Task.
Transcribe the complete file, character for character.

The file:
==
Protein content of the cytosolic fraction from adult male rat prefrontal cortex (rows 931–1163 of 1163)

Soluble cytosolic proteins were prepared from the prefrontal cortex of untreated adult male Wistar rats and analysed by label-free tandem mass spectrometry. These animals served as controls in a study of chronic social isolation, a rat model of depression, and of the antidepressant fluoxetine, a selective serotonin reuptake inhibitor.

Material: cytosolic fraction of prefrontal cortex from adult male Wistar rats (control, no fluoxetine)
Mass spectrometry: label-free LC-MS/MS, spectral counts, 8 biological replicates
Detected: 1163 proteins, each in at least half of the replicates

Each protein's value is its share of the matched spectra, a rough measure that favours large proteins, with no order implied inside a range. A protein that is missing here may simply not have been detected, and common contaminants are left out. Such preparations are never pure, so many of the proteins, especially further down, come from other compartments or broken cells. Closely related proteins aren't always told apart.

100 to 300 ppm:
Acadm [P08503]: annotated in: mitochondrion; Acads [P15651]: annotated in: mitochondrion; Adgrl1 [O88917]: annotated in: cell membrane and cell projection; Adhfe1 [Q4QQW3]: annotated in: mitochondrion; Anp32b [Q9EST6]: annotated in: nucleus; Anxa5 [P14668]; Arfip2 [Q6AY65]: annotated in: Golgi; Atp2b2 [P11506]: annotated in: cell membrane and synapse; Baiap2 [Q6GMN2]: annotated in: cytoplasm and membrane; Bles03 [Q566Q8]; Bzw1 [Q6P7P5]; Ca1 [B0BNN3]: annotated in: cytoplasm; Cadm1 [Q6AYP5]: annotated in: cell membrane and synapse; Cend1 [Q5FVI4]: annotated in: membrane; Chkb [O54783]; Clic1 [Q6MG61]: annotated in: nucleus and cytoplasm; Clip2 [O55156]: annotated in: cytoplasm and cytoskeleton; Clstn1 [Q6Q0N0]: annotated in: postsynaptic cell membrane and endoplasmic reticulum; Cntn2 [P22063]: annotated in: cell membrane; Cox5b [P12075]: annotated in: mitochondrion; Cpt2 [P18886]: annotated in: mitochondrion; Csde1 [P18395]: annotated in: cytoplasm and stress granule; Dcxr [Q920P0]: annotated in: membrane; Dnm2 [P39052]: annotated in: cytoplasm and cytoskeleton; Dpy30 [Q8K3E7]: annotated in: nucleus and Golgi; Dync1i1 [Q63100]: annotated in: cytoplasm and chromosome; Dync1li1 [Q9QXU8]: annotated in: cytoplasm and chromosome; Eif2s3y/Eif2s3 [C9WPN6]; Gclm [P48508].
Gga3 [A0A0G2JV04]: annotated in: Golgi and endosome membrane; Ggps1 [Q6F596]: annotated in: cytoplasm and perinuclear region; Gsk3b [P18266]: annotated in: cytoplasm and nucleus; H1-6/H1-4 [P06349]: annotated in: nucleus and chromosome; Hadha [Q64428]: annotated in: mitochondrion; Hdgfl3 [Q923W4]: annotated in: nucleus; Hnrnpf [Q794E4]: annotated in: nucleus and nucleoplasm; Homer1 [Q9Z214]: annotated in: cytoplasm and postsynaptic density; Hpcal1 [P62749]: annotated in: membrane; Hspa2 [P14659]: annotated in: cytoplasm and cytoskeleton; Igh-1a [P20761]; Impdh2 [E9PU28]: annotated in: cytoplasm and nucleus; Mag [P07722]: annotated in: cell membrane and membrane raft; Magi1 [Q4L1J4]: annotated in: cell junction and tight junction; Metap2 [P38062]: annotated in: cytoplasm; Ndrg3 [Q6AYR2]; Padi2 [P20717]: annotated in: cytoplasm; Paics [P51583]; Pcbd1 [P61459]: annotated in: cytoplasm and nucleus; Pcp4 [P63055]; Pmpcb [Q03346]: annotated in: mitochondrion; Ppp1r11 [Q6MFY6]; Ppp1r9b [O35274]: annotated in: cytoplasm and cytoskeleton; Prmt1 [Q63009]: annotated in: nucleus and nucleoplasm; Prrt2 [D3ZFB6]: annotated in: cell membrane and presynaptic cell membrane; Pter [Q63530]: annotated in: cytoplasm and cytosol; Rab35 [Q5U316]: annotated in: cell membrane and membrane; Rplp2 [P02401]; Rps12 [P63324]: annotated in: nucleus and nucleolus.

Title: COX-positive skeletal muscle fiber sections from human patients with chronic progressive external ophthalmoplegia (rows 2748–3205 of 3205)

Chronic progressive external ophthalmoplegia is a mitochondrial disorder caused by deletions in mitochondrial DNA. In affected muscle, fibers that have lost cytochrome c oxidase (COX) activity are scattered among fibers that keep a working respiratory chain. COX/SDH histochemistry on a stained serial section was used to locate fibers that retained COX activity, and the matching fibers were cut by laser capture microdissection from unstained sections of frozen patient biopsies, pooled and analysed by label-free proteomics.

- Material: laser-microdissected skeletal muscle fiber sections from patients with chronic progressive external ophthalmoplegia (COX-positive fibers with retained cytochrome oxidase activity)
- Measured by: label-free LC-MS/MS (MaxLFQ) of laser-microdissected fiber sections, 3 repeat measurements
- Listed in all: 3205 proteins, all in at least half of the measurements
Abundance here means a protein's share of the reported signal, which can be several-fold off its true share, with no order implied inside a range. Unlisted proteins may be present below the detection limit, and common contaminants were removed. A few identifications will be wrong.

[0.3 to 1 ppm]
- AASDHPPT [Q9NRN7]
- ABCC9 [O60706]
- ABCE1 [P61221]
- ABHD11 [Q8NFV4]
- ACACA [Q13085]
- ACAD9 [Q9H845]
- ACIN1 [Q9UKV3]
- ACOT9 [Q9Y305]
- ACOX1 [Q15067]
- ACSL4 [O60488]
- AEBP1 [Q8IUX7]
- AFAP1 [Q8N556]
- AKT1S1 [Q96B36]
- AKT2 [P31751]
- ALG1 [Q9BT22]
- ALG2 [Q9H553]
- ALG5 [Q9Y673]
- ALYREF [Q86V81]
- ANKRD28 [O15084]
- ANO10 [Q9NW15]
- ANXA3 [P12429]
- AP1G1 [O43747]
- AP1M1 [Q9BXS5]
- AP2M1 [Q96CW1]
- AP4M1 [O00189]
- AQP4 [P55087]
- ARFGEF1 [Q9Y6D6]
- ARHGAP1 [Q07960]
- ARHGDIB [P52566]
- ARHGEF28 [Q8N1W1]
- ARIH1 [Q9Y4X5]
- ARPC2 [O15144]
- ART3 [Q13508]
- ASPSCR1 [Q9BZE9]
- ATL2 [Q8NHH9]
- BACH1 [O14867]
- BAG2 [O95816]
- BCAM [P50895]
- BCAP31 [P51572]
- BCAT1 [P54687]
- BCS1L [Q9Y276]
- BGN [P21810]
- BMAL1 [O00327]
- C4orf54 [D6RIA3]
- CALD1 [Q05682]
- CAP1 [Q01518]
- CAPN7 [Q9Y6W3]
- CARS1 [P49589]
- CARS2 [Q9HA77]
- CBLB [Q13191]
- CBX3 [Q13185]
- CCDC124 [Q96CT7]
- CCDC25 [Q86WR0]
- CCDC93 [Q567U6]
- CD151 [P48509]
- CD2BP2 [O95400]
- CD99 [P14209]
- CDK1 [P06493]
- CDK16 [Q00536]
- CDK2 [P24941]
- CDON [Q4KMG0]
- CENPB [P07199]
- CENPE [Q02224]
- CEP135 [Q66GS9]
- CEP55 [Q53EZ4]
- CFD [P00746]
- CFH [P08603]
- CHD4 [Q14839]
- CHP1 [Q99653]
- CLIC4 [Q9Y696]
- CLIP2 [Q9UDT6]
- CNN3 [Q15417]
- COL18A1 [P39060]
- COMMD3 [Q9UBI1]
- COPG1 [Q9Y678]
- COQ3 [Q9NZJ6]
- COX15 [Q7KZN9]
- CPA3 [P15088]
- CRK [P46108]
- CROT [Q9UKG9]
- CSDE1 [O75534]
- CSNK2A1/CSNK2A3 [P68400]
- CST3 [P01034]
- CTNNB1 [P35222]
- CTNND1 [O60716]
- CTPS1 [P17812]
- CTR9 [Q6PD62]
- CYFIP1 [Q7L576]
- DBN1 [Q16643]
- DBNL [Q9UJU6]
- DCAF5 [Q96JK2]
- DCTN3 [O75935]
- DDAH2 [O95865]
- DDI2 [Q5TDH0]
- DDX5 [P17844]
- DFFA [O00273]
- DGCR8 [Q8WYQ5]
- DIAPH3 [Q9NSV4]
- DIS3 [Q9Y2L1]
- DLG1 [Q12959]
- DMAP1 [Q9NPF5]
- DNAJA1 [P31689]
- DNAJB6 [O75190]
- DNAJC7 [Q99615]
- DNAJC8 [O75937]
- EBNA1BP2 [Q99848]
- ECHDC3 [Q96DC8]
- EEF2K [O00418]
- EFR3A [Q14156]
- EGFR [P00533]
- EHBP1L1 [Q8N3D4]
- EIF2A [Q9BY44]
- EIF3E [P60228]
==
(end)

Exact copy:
Protein content of the cytosolic fraction from adult male rat prefrontal cortex (rows 931–1163 of 1163)

Soluble cytosolic proteins were prepared from the prefrontal cortex of untreated adult male Wistar rats and analysed by label-free tandem mass spectrometry. These animals served as controls in a study of chronic social isolation, a rat model of depression, and of the antidepressant fluoxetine, a selective serotonin reuptake inhibitor.

Material: cytosolic fraction of prefrontal cortex from adult male Wistar rats (control, no fluoxetine)
Mass spectrometry: label-free LC-MS/MS, spectral counts, 8 biological replicates
Detected: 1163 proteins, each in at least half of the replicates

Each protein's value is its share of the matched spectra, a rough measure that favours large proteins, with no order implied inside a range. A protein that is missing here may simply not have been detected, and common contaminants are left out. Such preparations are never pure, so many of the proteins, especially further down, come from other compartments or broken cells. Closely related proteins aren't always told apart.

100 to 300 ppm:
Acadm [P08503]: annotated in: mitochondrion; Acads [P15651]: annotated in: mitochondrion; Adgrl1 [O88917]: annotated in: cell membrane and cell projection; Adhfe1 [Q4QQW3]: annotated in: mitochondrion; Anp32b [Q9EST6]: annotated in: nucleus; Anxa5 [P14668]; Arfip2 [Q6AY65]: annotated in: Golgi; Atp2b2 [P11506]: annotated in: cell membrane and synapse; Baiap2 [Q6GMN2]: annotated in: cytoplasm and membrane; Bles03 [Q566Q8]; Bzw1 [Q6P7P5]; Ca1 [B0BNN3]: annotated in: cytoplasm; Cadm1 [Q6AYP5]: annotated in: cell membrane and synapse; Cend1 [Q5FVI4]: annotated in: membrane; Chkb [O54783]; Clic1 [Q6MG61]: annotated in: nucleus and cytoplasm; Clip2 [O55156]: annotated in: cytoplasm and cytoskeleton; Clstn1 [Q6Q0N0]: annotated in: postsynaptic cell membrane and endoplasmic reticulum; Cntn2 [P22063]: annotated in: cell membrane; Cox5b [P12075]: annotated in: mitochondrion; Cpt2 [P18886]: annotated in: mitochondrion; Csde1 [P18395]: annotated in: cytoplasm and stress granule; Dcxr [Q920P0]: annotated in: membrane; Dnm2 [P39052]: annotated in: cytoplasm and cytoskeleton; Dpy30 [Q8K3E7]: annotated in: nucleus and Golgi; Dync1i1 [Q63100]: annotated in: cytoplasm and chromosome; Dync1li1 [Q9QXU8]: annotated in: cytoplasm and chromosome; Eif2s3y/Eif2s3 [C9WPN6]; Gclm [P48508].
Gga3 [A0A0G2JV04]: annotated in: Golgi and endosome membrane; Ggps1 [Q6F596]: annotated in: cytoplasm and perinuclear region; Gsk3b [P18266]: annotated in: cytoplasm and nucleus; H1-6/H1-4 [P06349]: annotated in: nucleus and chromosome; Hadha [Q64428]: annotated in: mitochondrion; Hdgfl3 [Q923W4]: annotated in: nucleus; Hnrnpf [Q794E4]: annotated in: nucleus and nucleoplasm; Homer1 [Q9Z214]: annotated in: cytoplasm and postsynaptic density; Hpcal1 [P62749]: annotated in: membrane; Hspa2 [P14659]: annotated in: cytoplasm and cytoskeleton; Igh-1a [P20761]; Impdh2 [E9PU28]: annotated in: cytoplasm and nucleus; Mag [P07722]: annotated in: cell membrane and membrane raft; Magi1 [Q4L1J4]: annotated in: cell junction and tight junction; Metap2 [P38062]: annotated in: cytoplasm; Ndrg3 [Q6AYR2]; Padi2 [P20717]: annotated in: cytoplasm; Paics [P51583]; Pcbd1 [P61459]: annotated in: cytoplasm and nucleus; Pcp4 [P63055]; Pmpcb [Q03346]: annotated in: mitochondrion; Ppp1r11 [Q6MFY6]; Ppp1r9b [O35274]: annotated in: cytoplasm and cytoskeleton; Prmt1 [Q63009]: annotated in: nucleus and nucleoplasm; Prrt2 [D3ZFB6]: annotated in: cell membrane and presynaptic cell membrane; Pter [Q63530]: annotated in: cytoplasm and cytosol; Rab35 [Q5U316]: annotated in: cell membrane and membrane; Rplp2 [P02401]; Rps12 [P63324]: annotated in: nucleus and nucleolus.

Title: COX-positive skeletal muscle fiber sections from human patients with chronic progressive external ophthalmoplegia (rows 2748–3205 of 3205)

Chronic progressive external ophthalmoplegia is a mitochondrial disorder caused by deletions in mitochondrial DNA. In affected muscle, fibers that have lost cytochrome c oxidase (COX) activity are scattered among fibers that keep a working respiratory chain. COX/SDH histochemistry on a stained serial section was used to locate fibers that retained COX activity, and the matching fibers were cut by laser capture microdissection from unstained sections of frozen patient biopsies, pooled and analysed by label-free proteomics.

- Material: laser-microdissected skeletal muscle fiber sections from patients with chronic progressive external ophthalmoplegia (COX-positive fibers with retained cytochrome oxidase activity)
- Measured by: label-free LC-MS/MS (MaxLFQ) of laser-microdissected fiber sections, 3 repeat measurements
- Listed in all: 3205 proteins, all in at least half of the measurements
Abundance here means a protein's share of the reported signal, which can be several-fold off its true share, with no order implied inside a range. Unlisted proteins may be present below the detection limit, and common contaminants were removed. A few identifications will be wrong.

[0.3 to 1 ppm]
- AASDHPPT [Q9NRN7]
- ABCC9 [O60706]
- ABCE1 [P61221]
- ABHD11 [Q8NFV4]
- ACACA [Q13085]
- ACAD9 [Q9H845]
- ACIN1 [Q9UKV3]
- ACOT9 [Q9Y305]
- ACOX1 [Q15067]
- ACSL4 [O60488]
- AEBP1 [Q8IUX7]
- AFAP1 [Q8N556]
- AKT1S1 [Q96B36]
- AKT2 [P31751]
- ALG1 [Q9BT22]
- ALG2 [Q9H553]
- ALG5 [Q9Y673]
- ALYREF [Q86V81]
- ANKRD28 [O15084]
- ANO10 [Q9NW15]
- ANXA3 [P12429]
- AP1G1 [O43747]
- AP1M1 [Q9BXS5]
- AP2M1 [Q96CW1]
- AP4M1 [O00189]
- AQP4 [P55087]
- ARFGEF1 [Q9Y6D6]
- ARHGAP1 [Q07960]
- ARHGDIB [P52566]
- ARHGEF28 [Q8N1W1]
- ARIH1 [Q9Y4X5]
- ARPC2 [O15144]
- ART3 [Q13508]
- ASPSCR1 [Q9BZE9]
- ATL2 [Q8NHH9]
- BACH1 [O14867]
- BAG2 [O95816]
- BCAM [P50895]
- BCAP31 [P51572]
- BCAT1 [P54687]
- BCS1L [Q9Y276]
- BGN [P21810]
- BMAL1 [O00327]
- C4orf54 [D6RIA3]
- CALD1 [Q05682]
- CAP1 [Q01518]
- CAPN7 [Q9Y6W3]
- CARS1 [P49589]
- CARS2 [Q9HA77]
- CBLB [Q13191]
- CBX3 [Q13185]
- CCDC124 [Q96CT7]
- CCDC25 [Q86WR0]
- CCDC93 [Q567U6]
- CD151 [P48509]
- CD2BP2 [O95400]
- CD99 [P14209]
- CDK1 [P06493]
- CDK16 [Q00536]
- CDK2 [P24941]
- CDON [Q4KMG0]
- CENPB [P07199]
- CENPE [Q02224]
- CEP135 [Q66GS9]
- CEP55 [Q53EZ4]
- CFD [P00746]
- CFH [P08603]
- CHD4 [Q14839]
- CHP1 [Q99653]
- CLIC4 [Q9Y696]
- CLIP2 [Q9UDT6]
- CNN3 [Q15417]
- COL18A1 [P39060]
- COMMD3 [Q9UBI1]
- COPG1 [Q9Y678]
- COQ3 [Q9NZJ6]
- COX15 [Q7KZN9]
- CPA3 [P15088]
- CRK [P46108]
- CROT [Q9UKG9]
- CSDE1 [O75534]
- CSNK2A1/CSNK2A3 [P68400]
- CST3 [P01034]
- CTNNB1 [P35222]
- CTNND1 [O60716]
- CTPS1 [P17812]
- CTR9 [Q6PD62]
- CYFIP1 [Q7L576]
- DBN1 [Q16643]
- DBNL [Q9UJU6]
- DCAF5 [Q96JK2]
- DCTN3 [O75935]
- DDAH2 [O95865]
- DDI2 [Q5TDH0]
- DDX5 [P17844]
- DFFA [O00273]
- DGCR8 [Q8WYQ5]
- DIAPH3 [Q9NSV4]
- DIS3 [Q9Y2L1]
- DLG1 [Q12959]
- DMAP1 [Q9NPF5]
- DNAJA1 [P31689]
- DNAJB6 [O75190]
- DNAJC7 [Q99615]
- DNAJC8 [O75937]
- EBNA1BP2 [Q99848]
- ECHDC3 [Q96DC8]
- EEF2K [O00418]
- EFR3A [Q14156]
- EGFR [P00533]
- EHBP1L1 [Q8N3D4]
- EIF2A [Q9BY44]
- EIF3E [P60228]